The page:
24 Hours in Evora

After visiting the Algarve, and before heading to Lisbon, we decided that 24 hours in Evora would be a perfect addition to our Portugal itinerary. The old city of Evora, in the Alentejo region of Portugal, is a UNESCO World Heritage site, which has been inhabited since the 2nd century BC by the Celts, the Romans, the Moors, and then the Portuguese. The city is a maze of lanes that invites one to just wander and discover what might be around the next corner.

We took a bus from Albufeira that got us to Evora in the early afternoon. We checked in and out of the Ibis (not to our liking at all!) and found a gem inside the city walls called Hotel M’ar De Ar Muralhas…and if you click on the hotel name, it will take you to their site. It was fabulous!

View of Evora from our hotel room

The first afternoon we decided to visit Capela Dos Ossos or Chapel of the Bones. It is probably one of the better known sites to see in Evora. I wrote a blog about it which you can check out by clicking here. This chapel was built in the 1500’s by three Franciscan monks who wanted to ensure that the people exhumed from a nearby cemetery had a final resting place. The walls and columns of this chapel became that resting place for the 5000 bones that were brought here.

Next door is the Igreja de Sao Francisco or Church of St. Francis. This church was built between 1475 and 1550 and has both Moorish and Gothic elements on the exterior. Step inside the church and admire the vaulted single nave found here…the largest span of any Gothic-styled nave in Portugal.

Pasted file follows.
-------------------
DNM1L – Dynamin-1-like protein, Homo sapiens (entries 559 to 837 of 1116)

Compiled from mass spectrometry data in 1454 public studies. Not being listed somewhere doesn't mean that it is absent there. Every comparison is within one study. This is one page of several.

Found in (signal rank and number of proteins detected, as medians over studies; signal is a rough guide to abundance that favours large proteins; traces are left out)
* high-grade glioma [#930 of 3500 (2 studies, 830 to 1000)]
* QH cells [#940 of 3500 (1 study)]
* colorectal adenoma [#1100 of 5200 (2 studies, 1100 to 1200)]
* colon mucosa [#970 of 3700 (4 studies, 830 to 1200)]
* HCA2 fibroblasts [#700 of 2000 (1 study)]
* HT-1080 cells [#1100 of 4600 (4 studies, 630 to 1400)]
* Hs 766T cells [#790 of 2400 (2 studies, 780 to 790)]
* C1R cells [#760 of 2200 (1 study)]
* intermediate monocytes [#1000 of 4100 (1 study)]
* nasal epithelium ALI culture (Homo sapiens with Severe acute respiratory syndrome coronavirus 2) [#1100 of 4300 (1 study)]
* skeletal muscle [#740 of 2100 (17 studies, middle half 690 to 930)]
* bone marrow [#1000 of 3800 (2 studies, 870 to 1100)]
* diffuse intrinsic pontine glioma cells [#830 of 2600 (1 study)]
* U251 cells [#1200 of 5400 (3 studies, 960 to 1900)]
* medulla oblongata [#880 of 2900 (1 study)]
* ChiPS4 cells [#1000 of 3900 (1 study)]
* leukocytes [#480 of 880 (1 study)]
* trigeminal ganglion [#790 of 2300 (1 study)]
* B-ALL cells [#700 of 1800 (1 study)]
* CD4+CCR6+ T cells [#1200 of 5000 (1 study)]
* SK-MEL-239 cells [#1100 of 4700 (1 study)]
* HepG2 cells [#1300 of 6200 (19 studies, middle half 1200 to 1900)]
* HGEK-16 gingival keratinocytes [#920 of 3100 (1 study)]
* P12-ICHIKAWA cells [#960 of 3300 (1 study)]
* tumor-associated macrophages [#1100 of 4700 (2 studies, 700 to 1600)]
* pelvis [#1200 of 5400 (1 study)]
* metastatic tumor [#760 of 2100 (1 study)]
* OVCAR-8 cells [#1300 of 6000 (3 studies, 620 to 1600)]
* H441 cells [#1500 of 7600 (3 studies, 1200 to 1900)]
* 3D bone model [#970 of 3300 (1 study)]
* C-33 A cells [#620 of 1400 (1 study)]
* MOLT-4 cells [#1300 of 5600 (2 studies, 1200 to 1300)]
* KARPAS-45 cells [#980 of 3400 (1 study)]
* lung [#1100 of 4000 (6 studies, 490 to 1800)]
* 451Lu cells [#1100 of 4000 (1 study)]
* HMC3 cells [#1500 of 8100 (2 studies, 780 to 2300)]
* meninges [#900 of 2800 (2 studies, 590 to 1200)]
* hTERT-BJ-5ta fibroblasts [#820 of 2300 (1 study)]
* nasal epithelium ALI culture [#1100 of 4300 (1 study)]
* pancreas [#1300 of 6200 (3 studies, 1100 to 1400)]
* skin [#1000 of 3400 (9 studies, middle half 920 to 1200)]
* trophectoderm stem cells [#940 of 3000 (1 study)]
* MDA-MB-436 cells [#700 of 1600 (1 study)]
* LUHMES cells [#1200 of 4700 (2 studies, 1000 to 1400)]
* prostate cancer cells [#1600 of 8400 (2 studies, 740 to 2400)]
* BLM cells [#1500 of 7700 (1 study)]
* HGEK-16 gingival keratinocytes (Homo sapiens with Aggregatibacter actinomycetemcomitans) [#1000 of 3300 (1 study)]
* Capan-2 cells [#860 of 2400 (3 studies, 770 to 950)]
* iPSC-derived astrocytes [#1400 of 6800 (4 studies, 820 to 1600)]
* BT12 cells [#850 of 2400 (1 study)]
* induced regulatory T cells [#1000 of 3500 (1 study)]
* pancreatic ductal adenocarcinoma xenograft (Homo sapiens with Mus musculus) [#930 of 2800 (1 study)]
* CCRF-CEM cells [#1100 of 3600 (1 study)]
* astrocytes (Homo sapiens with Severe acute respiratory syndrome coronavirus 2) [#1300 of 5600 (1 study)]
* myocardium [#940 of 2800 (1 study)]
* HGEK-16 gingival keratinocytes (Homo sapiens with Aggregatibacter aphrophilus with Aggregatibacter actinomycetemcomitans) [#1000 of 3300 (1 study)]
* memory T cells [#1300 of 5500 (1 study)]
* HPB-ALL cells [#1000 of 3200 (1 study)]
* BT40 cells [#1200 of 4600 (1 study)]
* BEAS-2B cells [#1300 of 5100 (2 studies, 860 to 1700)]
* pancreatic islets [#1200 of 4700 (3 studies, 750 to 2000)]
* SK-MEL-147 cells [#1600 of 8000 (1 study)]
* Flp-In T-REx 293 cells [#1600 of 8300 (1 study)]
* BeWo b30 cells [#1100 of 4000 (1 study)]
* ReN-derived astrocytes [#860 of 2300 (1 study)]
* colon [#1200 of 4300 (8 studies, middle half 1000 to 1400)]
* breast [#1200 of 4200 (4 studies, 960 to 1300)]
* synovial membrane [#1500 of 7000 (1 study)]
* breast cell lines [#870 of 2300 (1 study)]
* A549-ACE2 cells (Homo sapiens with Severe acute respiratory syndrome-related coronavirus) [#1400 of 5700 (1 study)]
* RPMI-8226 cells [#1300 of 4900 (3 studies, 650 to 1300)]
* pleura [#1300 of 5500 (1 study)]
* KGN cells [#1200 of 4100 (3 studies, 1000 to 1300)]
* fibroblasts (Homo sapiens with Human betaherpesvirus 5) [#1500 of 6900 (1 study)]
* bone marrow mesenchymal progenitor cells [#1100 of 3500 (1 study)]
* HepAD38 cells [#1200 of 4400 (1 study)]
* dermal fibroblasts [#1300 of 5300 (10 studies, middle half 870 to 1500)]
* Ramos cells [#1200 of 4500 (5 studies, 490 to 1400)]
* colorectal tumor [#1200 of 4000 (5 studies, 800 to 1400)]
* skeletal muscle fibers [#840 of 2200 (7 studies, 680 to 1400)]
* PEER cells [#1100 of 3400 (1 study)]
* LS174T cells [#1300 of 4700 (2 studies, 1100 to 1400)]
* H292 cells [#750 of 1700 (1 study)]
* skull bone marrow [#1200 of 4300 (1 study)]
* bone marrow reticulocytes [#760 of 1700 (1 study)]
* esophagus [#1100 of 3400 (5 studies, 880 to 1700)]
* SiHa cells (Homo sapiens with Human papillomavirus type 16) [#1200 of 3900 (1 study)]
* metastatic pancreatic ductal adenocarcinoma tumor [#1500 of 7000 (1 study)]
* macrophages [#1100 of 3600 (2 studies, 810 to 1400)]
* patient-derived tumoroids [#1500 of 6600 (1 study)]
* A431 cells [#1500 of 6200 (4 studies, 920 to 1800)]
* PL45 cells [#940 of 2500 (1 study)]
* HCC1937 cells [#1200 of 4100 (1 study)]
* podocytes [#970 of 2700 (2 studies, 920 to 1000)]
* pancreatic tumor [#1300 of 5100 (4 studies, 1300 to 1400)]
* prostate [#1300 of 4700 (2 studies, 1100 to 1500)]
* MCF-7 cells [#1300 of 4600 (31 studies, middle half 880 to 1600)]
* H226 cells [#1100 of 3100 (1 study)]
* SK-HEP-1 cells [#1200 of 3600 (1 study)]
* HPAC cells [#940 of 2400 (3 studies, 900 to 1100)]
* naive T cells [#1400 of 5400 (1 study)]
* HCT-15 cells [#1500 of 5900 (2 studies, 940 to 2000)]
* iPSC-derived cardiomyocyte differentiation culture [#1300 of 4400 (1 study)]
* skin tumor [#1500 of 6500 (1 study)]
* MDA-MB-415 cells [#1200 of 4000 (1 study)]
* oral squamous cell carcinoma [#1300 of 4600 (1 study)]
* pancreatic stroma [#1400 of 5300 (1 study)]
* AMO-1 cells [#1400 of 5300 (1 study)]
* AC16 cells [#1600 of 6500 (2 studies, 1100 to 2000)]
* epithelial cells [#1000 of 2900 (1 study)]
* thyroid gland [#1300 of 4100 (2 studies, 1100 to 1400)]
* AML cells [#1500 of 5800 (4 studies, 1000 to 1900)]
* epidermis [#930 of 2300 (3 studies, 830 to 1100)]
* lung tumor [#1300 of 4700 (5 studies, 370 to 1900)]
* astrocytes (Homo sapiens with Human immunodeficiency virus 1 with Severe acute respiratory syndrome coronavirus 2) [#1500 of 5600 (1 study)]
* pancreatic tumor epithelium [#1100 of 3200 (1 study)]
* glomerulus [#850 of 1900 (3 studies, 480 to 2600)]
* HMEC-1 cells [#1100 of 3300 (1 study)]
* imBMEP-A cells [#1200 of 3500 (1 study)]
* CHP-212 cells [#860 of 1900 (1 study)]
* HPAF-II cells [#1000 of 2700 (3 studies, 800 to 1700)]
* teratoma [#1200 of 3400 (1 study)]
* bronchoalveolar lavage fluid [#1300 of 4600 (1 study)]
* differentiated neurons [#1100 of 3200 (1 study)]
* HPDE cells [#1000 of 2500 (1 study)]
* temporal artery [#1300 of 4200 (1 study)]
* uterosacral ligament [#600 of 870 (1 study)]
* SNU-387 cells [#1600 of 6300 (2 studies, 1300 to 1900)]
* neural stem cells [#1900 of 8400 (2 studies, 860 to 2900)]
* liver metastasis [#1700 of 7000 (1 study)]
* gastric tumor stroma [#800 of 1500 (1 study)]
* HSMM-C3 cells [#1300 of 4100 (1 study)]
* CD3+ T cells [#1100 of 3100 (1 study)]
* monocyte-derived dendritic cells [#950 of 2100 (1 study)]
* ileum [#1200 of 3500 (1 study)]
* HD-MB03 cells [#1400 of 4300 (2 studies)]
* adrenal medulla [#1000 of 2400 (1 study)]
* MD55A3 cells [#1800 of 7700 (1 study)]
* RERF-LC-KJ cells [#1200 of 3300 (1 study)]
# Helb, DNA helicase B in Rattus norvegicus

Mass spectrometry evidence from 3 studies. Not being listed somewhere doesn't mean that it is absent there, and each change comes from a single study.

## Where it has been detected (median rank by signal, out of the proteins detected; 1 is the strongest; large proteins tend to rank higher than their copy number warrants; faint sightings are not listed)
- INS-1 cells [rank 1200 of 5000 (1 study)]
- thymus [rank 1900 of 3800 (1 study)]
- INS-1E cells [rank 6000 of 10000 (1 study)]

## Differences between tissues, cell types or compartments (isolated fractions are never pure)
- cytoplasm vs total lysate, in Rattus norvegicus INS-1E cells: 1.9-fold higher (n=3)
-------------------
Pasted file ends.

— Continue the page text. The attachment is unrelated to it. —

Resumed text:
Main altar and nave in St. Francis Church

After leaving the church we walked through town, past the Roman temple, to the remains of the aqueduct within the city walls. The aqueduct was built in the 16th century to bring water into the city center. Today some of the houses are built right into the sides of the aqueduct.

After a long day of travel and sightseeing it was time to head back to the hotel, have some food, and get some rest so we could explore more of the city in the morning.

The next morning the sun was shining, so after a fantastic buffet breakfast at the hotel, we wandered through the maze of alleys and streets enjoying the warmth and the way the white buildings came alive in the sunlight.

Our first stop today was Se de Evora, the Evora Cathedral, which stands on the highest part of the city and is the largest Medieval cathedral in Portugal. This Gothic cathedral, built in the 12th century, is built on the site of a former mosque and is certainly impressive from the the exterior…